2881 days ago
  • POPSY190
    Terrific blog, I couldn't agree more with what you write. I feel the same way when I see close friends and relatives in care homes, in a couple of instances purely because their lifestyle issues have robbed them of mobility and caused avoidable health problems. I'm not perfect, and do have more than the occasional blow-out, but I do try to think of their situation to motivate me to eat plant-based and simple food most of the time and to keep moving as much as I can.
    I do hope you get through this latest bout of ill-health - there are still books to read and ideas to pursue amid the good eating and exercise! emoticon
    2882 days ago
    I'm sorry to hear about your heart problems and your diabetes.

    Do take care of yourself.

    2882 days ago
  • no profile photo CD13664249
    This is fantastic! Thank you for taking the time to write to us and let us know the dangers of being overweight.
    2882 days ago
    You've shared some very important wisdom. Thank you for the reminders that I need to keep forefront in my mind.
    So sorry that you are having to deal with these health issues, and I hope you're feeling better this week.


    P.S. Love your colorful background fruits and veggies!
    2883 days ago
    Thank you so much for this. We always need reminders!!! Take care of yourself please.
    2883 days ago
    Thank you
    2883 days ago
  • LE7_1234
    Thank you.
    2883 days ago
  • no profile photo CD13425678
    You took the words right out of my blog - I've been thinking the same thing. Any effort is better than none, and no effort is wasted. To young folks who think they have forever to change, to older folks who may think there's no point in making the attempt - I've been wanting to shout "Do it NOW! Don't delay!" Thank you. And I hope you keep Thinking Great Thoughts and also continue taking ever-better care of yourself.
    2883 days ago
    Great blog that hits home. 3 out of 4 grandparents and one parent were all victims of type 2 diabetes. Unfortunately they changed their lifestyles too late.
    Your advice is timely for me. Bad things have happened lately in my life and I have resorted to bad habits - sweet food. And I am not young. Keep scolding, Natalie! And, thank you.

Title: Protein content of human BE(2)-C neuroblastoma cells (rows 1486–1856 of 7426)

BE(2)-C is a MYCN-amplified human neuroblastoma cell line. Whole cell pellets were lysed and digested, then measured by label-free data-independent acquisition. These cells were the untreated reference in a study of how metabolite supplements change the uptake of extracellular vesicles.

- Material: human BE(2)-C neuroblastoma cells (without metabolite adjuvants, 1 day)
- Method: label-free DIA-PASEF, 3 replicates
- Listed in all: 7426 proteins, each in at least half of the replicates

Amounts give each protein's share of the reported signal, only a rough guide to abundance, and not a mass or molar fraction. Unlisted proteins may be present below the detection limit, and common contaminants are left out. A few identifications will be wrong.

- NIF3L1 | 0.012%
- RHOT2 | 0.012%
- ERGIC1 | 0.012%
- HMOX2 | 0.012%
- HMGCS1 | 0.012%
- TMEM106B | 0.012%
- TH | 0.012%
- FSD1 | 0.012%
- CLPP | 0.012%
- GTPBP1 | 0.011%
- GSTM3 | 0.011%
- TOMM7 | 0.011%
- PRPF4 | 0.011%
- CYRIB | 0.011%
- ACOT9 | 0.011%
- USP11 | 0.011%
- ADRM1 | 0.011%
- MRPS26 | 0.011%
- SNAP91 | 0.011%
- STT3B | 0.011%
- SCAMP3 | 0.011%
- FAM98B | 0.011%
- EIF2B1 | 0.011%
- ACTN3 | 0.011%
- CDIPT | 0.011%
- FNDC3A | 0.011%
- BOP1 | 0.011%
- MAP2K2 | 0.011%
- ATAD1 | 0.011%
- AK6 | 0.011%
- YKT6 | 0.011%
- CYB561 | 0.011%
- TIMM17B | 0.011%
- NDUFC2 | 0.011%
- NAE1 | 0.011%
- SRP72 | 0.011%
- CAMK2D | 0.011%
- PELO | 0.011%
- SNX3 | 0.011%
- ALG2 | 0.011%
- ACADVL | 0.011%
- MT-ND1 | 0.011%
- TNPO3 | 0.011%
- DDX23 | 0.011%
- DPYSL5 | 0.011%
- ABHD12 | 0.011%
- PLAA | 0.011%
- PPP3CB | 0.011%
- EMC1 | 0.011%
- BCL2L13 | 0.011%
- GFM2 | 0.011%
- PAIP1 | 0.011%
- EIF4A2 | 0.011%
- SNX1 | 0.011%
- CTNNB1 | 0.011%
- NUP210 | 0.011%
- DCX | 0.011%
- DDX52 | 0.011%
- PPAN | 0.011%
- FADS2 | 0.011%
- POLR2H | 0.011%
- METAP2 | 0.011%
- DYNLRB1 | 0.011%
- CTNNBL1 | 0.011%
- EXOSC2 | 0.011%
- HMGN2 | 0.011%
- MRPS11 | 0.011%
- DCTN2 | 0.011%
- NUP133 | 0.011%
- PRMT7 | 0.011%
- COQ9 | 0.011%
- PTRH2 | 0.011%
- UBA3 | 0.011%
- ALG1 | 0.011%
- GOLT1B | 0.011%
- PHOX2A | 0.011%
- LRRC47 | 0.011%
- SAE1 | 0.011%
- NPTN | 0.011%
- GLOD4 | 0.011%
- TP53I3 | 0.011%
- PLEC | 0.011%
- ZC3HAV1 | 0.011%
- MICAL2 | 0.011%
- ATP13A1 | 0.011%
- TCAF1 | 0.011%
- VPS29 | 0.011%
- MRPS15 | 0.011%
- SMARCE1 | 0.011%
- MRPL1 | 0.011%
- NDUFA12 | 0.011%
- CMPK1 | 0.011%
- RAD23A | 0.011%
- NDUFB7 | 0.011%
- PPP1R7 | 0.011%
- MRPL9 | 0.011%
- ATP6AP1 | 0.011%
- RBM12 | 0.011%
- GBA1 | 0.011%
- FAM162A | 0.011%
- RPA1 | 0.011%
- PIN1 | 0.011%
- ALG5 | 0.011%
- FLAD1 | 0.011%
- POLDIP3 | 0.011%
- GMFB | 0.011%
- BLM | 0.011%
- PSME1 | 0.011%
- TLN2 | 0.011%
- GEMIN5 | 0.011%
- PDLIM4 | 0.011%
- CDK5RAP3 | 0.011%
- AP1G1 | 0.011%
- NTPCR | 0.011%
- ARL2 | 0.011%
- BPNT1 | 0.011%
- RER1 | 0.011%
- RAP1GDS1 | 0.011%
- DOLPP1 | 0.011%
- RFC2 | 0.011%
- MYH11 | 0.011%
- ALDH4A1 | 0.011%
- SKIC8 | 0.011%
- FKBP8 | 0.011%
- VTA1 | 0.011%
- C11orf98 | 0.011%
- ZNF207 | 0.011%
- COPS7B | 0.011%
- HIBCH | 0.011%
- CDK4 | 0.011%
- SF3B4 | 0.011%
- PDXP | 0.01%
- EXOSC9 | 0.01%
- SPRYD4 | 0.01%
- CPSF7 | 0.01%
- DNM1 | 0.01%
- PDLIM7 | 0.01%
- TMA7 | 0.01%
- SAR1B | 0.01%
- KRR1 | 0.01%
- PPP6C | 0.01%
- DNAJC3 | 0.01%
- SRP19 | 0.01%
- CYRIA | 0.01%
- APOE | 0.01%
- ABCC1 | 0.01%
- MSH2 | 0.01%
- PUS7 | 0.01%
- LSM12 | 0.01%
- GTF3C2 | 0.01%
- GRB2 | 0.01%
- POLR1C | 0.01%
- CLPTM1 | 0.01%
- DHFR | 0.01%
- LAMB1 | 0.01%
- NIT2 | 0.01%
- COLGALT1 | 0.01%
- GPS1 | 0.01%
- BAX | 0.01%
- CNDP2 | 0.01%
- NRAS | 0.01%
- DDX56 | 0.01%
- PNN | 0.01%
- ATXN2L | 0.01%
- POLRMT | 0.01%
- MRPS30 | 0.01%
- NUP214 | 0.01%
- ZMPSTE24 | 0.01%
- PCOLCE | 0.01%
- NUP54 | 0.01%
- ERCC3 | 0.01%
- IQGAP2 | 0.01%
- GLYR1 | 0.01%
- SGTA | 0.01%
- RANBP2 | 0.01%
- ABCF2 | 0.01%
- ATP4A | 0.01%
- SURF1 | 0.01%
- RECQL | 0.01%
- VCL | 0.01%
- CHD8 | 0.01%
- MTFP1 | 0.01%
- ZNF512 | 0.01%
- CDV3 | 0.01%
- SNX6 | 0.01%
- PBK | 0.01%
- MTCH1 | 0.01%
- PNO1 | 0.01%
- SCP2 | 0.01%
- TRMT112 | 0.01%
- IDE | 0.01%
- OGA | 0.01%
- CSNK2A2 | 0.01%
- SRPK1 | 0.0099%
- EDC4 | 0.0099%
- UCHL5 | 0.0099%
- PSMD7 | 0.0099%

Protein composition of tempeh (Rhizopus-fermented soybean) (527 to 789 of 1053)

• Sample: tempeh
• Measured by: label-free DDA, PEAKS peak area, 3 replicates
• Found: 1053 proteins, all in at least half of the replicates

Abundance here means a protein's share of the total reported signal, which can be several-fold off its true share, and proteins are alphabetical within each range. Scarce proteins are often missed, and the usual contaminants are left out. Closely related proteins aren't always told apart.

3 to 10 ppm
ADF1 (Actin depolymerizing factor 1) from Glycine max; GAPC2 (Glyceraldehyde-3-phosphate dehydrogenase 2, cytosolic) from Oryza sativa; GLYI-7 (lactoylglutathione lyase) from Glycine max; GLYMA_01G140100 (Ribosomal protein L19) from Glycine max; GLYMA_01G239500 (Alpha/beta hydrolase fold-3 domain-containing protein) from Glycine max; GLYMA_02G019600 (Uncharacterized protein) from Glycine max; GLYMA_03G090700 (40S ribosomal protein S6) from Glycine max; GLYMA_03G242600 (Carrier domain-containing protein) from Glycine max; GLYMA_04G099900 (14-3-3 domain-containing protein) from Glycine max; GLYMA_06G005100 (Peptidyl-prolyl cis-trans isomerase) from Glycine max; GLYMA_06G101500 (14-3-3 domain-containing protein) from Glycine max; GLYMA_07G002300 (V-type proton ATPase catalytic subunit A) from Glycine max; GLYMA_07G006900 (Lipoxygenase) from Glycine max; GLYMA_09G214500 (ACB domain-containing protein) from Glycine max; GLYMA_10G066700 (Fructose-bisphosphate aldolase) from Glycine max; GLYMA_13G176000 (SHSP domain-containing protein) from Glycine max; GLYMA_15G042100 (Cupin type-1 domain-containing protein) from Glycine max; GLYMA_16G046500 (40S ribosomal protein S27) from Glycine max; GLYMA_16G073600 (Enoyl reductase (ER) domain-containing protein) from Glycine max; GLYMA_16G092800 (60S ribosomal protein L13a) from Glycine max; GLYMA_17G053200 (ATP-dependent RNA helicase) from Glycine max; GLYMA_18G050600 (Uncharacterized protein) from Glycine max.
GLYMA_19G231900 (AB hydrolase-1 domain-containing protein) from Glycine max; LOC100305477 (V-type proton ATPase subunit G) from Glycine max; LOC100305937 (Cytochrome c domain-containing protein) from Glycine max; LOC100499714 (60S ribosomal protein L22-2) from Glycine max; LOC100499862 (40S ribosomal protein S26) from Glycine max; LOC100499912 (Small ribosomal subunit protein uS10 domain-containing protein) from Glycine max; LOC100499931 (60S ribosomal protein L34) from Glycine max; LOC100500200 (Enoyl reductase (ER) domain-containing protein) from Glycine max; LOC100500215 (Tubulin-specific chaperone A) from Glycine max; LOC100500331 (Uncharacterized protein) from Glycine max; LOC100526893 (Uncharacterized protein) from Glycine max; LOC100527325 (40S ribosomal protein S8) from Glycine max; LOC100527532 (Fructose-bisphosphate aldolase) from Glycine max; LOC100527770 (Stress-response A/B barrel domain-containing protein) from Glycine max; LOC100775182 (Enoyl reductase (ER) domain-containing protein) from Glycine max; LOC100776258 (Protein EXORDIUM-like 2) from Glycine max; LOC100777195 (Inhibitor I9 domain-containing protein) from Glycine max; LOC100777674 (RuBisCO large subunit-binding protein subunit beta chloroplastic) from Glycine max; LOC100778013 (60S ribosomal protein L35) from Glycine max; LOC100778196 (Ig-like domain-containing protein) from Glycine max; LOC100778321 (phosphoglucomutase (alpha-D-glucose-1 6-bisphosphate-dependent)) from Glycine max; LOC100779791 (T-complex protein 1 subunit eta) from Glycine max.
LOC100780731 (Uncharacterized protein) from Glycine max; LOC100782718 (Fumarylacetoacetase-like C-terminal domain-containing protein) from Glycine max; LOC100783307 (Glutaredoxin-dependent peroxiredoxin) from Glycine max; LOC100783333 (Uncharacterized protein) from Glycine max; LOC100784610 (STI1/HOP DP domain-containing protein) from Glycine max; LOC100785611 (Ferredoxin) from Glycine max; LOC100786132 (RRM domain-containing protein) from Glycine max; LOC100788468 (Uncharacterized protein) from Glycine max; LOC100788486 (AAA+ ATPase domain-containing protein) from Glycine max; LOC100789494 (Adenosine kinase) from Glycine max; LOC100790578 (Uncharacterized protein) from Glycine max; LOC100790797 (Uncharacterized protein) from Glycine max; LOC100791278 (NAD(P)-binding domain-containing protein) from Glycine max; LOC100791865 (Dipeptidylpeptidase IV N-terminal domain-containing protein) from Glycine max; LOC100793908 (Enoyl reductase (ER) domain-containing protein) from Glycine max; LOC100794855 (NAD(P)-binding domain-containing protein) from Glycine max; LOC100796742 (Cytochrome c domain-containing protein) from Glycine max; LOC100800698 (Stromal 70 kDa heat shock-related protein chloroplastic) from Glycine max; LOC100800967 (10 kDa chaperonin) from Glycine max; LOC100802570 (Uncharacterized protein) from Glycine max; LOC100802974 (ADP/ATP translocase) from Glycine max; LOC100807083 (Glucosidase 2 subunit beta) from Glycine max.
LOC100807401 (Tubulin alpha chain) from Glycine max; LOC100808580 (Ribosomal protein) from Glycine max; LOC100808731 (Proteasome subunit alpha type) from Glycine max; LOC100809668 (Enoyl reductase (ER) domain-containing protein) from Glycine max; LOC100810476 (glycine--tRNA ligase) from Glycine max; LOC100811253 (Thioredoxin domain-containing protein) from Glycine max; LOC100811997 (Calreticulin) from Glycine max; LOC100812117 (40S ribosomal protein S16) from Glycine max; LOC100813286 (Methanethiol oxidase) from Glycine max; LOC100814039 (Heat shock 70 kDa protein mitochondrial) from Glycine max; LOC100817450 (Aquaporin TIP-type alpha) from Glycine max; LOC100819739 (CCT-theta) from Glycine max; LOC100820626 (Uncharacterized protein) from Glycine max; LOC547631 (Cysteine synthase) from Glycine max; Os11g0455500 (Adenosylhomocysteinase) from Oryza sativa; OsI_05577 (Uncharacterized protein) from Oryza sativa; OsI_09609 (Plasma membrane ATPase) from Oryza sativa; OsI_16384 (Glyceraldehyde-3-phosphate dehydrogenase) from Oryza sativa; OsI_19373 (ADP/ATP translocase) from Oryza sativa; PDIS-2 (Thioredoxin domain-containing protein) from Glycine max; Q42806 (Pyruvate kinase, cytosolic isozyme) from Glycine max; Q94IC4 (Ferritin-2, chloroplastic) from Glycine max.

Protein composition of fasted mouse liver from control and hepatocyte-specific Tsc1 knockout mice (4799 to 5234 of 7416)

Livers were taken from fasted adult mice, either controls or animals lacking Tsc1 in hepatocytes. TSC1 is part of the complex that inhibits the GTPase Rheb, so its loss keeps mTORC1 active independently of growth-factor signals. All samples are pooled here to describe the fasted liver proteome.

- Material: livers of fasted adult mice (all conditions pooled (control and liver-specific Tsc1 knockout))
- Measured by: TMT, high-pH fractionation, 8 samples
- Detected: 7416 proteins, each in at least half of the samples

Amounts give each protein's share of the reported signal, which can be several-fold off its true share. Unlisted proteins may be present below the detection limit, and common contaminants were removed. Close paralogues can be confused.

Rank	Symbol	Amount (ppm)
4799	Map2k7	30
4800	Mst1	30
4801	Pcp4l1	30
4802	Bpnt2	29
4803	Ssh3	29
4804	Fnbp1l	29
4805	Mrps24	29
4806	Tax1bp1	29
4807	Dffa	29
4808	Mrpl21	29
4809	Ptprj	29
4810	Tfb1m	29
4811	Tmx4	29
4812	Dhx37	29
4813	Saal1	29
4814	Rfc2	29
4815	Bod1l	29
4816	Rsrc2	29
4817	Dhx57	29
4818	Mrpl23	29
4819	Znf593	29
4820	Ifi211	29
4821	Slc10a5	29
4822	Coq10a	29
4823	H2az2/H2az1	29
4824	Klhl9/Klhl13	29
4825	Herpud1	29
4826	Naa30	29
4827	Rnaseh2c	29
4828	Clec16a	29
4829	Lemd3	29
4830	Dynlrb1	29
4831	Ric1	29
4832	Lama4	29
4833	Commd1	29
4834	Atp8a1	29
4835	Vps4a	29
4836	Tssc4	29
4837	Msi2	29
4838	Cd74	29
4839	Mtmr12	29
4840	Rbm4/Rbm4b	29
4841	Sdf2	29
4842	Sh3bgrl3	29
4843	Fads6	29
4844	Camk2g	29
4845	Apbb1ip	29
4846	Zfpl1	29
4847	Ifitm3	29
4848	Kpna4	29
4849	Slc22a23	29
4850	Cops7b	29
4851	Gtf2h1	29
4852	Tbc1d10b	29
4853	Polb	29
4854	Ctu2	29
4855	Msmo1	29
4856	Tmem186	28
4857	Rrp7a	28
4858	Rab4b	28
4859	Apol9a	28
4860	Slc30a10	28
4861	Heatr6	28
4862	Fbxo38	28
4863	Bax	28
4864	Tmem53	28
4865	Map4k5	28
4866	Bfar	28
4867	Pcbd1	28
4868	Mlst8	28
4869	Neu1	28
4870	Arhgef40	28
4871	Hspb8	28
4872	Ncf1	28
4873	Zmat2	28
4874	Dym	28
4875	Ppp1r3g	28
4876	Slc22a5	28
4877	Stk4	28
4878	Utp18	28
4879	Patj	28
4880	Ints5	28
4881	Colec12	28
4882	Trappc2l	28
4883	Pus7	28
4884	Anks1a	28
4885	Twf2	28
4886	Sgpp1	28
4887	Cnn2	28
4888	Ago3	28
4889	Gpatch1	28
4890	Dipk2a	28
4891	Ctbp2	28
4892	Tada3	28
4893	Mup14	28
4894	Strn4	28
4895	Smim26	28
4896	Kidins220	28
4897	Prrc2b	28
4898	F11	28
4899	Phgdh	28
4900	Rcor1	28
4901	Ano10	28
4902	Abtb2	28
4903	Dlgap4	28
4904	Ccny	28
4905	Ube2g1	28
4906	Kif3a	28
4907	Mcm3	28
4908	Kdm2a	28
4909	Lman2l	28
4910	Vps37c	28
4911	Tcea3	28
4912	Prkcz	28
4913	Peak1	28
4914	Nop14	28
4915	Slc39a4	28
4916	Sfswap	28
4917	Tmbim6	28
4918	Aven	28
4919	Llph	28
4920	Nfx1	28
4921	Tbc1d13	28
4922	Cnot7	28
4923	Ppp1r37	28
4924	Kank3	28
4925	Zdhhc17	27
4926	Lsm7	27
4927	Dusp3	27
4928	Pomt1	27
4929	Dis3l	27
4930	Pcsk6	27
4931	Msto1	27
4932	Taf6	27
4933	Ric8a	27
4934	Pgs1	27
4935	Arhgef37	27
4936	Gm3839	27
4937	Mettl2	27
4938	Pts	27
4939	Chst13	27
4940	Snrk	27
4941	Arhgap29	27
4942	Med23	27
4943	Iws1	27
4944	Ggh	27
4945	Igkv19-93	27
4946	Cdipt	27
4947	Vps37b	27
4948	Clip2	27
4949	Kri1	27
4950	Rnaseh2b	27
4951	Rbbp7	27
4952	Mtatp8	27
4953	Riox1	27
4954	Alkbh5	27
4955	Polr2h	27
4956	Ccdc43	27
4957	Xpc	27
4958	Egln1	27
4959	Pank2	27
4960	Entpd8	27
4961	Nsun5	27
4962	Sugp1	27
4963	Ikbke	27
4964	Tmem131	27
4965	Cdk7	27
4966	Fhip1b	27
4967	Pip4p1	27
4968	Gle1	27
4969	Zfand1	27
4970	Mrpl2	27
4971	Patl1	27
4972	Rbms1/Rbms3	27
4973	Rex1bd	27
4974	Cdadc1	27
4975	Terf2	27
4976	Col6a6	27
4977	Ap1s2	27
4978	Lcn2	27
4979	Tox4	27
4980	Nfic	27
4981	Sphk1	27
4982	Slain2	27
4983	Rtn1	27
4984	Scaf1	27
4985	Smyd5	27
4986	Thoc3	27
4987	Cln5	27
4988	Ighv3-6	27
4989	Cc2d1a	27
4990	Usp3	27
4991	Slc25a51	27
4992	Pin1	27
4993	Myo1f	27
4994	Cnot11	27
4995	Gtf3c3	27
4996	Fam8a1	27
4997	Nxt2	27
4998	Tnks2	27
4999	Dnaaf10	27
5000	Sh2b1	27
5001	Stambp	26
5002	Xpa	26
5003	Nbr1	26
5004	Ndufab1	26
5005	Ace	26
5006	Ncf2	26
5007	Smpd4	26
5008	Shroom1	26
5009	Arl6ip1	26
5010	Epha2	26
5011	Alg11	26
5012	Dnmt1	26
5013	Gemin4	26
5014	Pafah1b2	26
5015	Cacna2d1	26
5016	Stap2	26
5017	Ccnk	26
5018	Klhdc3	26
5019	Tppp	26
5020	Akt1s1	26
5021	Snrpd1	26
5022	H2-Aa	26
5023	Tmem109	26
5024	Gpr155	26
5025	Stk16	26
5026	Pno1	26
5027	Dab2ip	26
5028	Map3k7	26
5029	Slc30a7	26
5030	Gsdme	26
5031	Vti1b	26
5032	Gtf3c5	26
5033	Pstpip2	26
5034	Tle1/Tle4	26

2883 days ago
    and believe it or not, even after that half-blink you can still do something to improve your condition. shake it babe, for mrs. palmer's sake.
    2884 days ago
  • MINEA999
    This is excellent advice that more of us need to listen to. The younger the better. I can't go back and redo the years I ate every fatty, sugary thing I could get my hands on and then followed it up with cigarettes but I can take pride that I'm no longer on that path to heart disease, diabetes etc. and that every good choice I make takes me farther away from that fate.
    2884 days ago
    I am on the road to prevention!
    emoticon emoticon emoticon
    2884 days ago
  • no profile photo CD13046058
    Your blog is moving and beautifully written. Thank you for your encouragement to us all.
    emoticon emoticon
    2884 days ago
    Thank you for writing this, Natalie! The fight against diabetes is a passion for me - when I lost my mom over 30 years ago (she was 76) it was to the side effects of diabetes. She was legally blind and had lost a leg from a lesion that would not heal. But except for diabetes she was totally healthy.

    She waited too late to take the disease seriously. I don't fault her for that as back when she contacted it we didn't have the knowledge do now (and we STILL don't have nearly enough knowledge!)

    You on the other hand are taking responsibility for your health NOW and while you have side effects, I believe you still have time to arrest and conquer them! So thanks again - let's continue to spread the word!! I miss my mom every day and don't want anyone else's daughter or son to be without theirs at too young an age!!
    2884 days ago